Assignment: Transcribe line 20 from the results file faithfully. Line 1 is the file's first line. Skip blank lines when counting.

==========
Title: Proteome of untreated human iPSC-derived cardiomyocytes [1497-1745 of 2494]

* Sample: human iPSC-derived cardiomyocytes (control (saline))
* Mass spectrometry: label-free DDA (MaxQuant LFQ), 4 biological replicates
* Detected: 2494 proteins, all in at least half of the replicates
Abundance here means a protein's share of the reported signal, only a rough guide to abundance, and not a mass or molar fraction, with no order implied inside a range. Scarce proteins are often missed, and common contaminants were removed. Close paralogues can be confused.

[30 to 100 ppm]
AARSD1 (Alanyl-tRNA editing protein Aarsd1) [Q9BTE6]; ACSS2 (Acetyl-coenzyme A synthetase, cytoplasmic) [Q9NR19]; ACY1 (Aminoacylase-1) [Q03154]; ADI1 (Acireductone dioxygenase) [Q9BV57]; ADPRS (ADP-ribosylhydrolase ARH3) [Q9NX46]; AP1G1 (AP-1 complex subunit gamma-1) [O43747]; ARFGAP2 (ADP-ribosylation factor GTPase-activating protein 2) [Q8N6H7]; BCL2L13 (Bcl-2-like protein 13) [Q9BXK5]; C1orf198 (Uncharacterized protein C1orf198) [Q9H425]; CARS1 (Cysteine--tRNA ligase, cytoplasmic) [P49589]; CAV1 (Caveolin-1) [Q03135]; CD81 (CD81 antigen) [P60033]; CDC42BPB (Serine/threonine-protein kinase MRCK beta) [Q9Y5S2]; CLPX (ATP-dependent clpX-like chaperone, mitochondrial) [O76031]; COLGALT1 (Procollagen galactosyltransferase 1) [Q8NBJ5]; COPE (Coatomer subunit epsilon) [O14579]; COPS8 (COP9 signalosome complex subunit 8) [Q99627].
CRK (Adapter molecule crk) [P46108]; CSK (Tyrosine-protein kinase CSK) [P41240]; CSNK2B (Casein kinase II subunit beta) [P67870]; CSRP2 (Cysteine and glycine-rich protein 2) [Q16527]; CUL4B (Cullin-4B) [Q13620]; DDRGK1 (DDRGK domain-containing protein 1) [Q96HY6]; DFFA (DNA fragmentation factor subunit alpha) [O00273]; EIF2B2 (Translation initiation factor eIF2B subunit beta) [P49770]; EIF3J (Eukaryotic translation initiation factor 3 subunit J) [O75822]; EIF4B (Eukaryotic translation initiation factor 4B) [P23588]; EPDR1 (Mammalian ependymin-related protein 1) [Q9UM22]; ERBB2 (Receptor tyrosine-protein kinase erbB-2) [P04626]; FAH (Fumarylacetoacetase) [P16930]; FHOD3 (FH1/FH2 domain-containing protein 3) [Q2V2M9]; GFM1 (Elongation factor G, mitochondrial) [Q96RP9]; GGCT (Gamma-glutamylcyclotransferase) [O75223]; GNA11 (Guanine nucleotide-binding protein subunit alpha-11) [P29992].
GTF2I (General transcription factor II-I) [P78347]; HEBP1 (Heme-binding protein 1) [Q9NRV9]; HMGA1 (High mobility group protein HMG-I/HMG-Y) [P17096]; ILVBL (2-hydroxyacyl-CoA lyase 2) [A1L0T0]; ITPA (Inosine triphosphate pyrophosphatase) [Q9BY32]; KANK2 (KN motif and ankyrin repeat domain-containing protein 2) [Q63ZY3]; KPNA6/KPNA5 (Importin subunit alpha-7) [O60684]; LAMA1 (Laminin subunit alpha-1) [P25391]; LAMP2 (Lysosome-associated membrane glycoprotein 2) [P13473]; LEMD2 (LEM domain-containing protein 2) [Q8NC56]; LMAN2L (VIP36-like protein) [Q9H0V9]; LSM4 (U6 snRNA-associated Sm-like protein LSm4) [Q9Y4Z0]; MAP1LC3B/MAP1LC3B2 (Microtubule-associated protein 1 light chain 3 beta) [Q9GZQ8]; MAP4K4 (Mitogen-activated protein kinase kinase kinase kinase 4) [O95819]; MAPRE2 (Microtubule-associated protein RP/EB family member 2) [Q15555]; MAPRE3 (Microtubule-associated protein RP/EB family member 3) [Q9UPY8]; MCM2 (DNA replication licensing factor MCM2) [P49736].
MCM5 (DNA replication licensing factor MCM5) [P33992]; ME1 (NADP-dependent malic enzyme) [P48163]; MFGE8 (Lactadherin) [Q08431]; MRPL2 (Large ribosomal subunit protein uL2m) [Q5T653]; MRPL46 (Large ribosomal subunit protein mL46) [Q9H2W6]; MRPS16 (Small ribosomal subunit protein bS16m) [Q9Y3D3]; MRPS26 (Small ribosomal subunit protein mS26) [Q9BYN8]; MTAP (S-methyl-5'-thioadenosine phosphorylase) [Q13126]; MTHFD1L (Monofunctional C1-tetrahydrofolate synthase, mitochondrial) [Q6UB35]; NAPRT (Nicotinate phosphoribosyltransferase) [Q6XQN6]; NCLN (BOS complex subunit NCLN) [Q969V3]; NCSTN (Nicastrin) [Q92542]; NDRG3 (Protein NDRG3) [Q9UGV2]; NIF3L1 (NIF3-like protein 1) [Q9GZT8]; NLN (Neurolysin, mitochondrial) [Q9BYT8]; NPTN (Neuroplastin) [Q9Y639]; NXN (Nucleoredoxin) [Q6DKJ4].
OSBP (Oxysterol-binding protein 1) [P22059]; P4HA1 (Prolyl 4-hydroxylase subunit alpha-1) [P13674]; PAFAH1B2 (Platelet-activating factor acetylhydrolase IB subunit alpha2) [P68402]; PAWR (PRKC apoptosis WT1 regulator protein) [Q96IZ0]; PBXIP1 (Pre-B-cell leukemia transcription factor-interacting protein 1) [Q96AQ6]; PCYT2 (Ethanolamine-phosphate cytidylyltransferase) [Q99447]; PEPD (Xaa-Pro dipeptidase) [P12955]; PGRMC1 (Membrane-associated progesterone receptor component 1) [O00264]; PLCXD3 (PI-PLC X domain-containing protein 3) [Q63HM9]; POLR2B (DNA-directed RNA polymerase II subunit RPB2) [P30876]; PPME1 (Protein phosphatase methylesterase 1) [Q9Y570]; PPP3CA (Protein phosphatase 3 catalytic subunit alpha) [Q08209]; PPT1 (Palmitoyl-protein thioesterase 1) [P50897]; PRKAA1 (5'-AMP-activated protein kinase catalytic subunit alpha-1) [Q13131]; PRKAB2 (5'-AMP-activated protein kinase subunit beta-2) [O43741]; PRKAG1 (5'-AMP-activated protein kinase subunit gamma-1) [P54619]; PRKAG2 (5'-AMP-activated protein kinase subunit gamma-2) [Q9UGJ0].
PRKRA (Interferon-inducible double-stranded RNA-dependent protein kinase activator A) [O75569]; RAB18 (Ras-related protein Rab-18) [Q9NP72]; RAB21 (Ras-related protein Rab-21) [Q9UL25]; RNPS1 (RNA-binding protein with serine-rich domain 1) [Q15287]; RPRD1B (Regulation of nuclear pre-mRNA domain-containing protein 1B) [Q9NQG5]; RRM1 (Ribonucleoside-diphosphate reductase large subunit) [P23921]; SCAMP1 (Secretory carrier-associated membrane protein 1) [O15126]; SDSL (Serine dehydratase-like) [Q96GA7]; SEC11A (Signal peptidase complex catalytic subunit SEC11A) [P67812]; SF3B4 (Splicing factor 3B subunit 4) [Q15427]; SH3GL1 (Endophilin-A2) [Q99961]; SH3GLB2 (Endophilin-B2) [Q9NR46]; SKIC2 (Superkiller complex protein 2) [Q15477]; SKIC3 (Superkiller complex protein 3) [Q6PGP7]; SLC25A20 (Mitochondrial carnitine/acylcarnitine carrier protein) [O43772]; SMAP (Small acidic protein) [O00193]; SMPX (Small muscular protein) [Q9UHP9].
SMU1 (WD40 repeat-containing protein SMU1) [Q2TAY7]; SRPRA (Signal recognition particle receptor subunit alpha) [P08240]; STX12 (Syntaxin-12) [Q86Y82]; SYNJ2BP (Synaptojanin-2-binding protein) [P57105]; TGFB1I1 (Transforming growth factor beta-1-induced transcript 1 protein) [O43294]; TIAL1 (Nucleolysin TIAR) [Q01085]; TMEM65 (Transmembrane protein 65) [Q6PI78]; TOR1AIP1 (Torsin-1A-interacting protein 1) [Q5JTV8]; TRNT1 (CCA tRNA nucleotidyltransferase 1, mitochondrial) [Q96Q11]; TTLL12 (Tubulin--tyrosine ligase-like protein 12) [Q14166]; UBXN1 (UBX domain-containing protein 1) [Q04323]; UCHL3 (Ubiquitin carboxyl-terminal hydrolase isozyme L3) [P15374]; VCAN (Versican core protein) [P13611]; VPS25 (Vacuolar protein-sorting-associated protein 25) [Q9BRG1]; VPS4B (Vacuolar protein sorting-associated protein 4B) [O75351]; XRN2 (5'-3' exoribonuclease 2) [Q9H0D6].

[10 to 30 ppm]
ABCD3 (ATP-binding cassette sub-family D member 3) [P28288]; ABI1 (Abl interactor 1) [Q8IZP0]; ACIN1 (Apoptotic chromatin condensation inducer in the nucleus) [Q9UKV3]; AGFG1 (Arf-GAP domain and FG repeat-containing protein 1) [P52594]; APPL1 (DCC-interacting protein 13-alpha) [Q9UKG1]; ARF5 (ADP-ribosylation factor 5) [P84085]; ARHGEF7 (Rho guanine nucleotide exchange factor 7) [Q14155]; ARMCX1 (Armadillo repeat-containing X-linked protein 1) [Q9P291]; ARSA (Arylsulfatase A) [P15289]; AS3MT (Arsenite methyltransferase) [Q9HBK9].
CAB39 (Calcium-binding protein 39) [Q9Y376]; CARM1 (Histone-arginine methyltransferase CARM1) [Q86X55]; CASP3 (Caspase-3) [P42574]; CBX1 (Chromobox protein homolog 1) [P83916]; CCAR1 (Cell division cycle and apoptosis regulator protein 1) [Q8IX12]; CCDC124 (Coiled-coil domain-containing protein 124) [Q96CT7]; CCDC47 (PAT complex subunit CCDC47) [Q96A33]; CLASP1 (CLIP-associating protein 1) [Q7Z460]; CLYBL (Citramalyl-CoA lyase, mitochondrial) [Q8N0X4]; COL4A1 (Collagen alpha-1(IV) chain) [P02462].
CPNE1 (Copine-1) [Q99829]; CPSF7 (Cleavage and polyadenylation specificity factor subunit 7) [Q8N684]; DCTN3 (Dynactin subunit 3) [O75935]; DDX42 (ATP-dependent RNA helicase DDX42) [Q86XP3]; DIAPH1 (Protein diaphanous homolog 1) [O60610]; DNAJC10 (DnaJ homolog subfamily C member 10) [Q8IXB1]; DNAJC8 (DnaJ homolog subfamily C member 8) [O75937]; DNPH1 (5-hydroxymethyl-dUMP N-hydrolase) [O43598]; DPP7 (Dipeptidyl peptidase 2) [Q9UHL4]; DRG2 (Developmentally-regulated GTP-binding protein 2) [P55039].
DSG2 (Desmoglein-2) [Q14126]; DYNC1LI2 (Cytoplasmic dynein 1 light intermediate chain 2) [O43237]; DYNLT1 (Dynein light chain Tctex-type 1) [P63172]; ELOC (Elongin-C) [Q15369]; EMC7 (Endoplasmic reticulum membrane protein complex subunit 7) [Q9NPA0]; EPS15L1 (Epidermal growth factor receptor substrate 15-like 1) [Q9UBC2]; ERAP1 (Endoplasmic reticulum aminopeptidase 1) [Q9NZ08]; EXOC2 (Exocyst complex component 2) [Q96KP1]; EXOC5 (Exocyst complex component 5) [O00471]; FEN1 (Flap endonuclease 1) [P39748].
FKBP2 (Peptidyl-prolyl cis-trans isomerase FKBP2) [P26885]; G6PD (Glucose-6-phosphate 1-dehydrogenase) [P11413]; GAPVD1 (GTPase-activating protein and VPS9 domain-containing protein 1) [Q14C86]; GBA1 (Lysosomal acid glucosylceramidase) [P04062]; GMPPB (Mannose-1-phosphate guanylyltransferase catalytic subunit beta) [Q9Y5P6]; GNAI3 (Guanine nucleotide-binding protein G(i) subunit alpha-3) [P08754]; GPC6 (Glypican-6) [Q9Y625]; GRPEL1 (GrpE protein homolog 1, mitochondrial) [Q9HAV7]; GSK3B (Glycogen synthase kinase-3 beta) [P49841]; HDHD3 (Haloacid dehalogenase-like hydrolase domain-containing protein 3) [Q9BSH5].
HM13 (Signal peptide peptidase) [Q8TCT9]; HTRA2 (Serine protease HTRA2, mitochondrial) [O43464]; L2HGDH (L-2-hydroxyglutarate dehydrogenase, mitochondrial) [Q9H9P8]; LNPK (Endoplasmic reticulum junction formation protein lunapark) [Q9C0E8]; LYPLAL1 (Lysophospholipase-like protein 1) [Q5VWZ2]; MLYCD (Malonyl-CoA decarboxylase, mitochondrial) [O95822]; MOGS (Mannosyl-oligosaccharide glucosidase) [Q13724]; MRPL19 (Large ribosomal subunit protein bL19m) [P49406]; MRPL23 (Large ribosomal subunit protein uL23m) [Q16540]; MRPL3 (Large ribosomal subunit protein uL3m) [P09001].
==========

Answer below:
HM13 (Signal peptide peptidase) [Q8TCT9]; HTRA2 (Serine protease HTRA2, mitochondrial) [O43464]; L2HGDH (L-2-hydroxyglutarate dehydrogenase, mitochondrial) [Q9H9P8]; LNPK (Endoplasmic reticulum junction formation protein lunapark) [Q9C0E8]; LYPLAL1 (Lysophospholipase-like protein 1) [Q5VWZ2]; MLYCD (Malonyl-CoA decarboxylase, mitochondrial) [O95822]; MOGS (Mannosyl-oligosaccharide glucosidase) [Q13724]; MRPL19 (Large ribosomal subunit protein bL19m) [P49406]; MRPL23 (Large ribosomal subunit protein uL23m) [Q16540]; MRPL3 (Large ribosomal subunit protein uL3m) [P09001].